A more certain angle would make the school liable because it did not provide proper security, just an unarmed guard.

    kishnevi (31ba4e)

  69. I think the bottom line is somewhere around the point of what the shooter thought. It sounds like a lot of people believe the school, all schools, to be “gun-free zones” even if it is not really the case. If the shooter held such a belief, and choose the school because he would not face any armed opposition, then the technicality of it being truly a GFZ, is immaterial.

    I found it interesting that the handbook item about firearms chose to list many items that are not really firearms and not considered as such when “armed with a firearm” is part of an offense. I saw a video on TV a few days back to show how to resist an attacker in these situations, and striking with chairs, book, computers, anything to inflict injury was a viable course of action; I saw nothing in the snippet from the student manual here making eception for self-defense.

    Note to nk @67: I disagree with your assessment of CC students. Many of us attended to get our general education units at a much lower cost than the University would have charged. At least that was the case in 1964-65.

    Gramps, the original (bc022b)

  70. Yeah, I know a lot of people like that. It’s even more common now with the costs of college tuition. I do not claim that they’re losers, just that they’re not privileged frat boys and that they have a goal. My cynicism is towards the state of our country these days, not the people trying to survive in it.

    nk (dbc370)

  71. Gramps, it still is the case.
    UF tuition per credit hour for instate undergraduate students
    $212.71
    Broward Community College (my local), the same category of student is charged $113.50

    Add to that most students commute from home at BCC, so do not oay for living quarters and meals like they would at UF, and many are already in the work force at some level. Commuting and parking costs are present, of course, but I doubt a oarking space costs as much as a dorm room.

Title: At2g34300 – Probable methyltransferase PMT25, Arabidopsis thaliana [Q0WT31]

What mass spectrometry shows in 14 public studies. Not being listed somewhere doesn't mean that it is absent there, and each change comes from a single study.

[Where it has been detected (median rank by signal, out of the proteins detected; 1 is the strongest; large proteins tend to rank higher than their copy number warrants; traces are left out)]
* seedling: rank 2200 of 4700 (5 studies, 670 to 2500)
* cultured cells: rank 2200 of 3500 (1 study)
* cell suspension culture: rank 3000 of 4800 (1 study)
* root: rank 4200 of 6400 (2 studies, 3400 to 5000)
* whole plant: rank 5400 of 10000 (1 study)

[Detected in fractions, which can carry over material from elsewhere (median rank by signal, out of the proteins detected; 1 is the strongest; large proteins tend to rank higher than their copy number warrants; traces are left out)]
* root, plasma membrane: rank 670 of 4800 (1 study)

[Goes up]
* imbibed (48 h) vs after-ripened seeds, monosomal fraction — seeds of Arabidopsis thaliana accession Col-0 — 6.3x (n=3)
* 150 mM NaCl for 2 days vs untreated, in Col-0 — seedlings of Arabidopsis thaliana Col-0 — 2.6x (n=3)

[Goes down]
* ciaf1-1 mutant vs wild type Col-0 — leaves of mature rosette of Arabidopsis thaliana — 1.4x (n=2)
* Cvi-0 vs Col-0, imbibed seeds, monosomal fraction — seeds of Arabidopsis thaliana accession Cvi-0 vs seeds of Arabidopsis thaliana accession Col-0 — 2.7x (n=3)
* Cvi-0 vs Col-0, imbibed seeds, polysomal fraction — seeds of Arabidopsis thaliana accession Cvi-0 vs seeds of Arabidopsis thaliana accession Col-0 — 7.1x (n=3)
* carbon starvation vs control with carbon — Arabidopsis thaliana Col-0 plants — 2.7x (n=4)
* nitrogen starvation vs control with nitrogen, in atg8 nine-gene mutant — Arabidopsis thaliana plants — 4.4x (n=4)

The disadvantages to BCC are all in academics, focusing on the fact that almost all of its programs are either vocational or only two year (Associate degree), and the faculty can be second rate.

    kishnevi (31ba4e)

  72. since I mentioned it, it’s only fair that I include this,

    http://www.dailypundit.com/?p=108092

    narciso (ee1f88)

  73. @kishnevi, Gramps:

    The community college AA is actually, I think, wise for students to pursue. It doesn’t cost as much as two years at a university, and when you transfer they can’t deny all your credits, which universities love to do.

    Further students don’t have to live on campus and they can more easily accommodate work. In addition I think it’s an easier transition to the responsibility of being a full-time student on one’s own. I think I will encourage my son to do it, though my wife is dead-set on his going straight to Harvard. (He’s 3, so I think I have time to persuade her to see it my way.)

    Gabriel Hanna (2ca835)

  74. Also, if you find out your student isn’t cut out for college–most of them aren’t–they didn’t rack up bunch of debt and they have plenty of time to try something else.

    Gabriel Hanna (2ca835)

  75. #ManPrimeval Knows a Sheeps Foot blade, how to use it.

    Steve57 (3d86d9)

  76. I am just trying to catch up on this story–tell me, when was the last time that a shooting like this occurred in a “carry them if you got ’em” zone?????

    bald01 (f38852)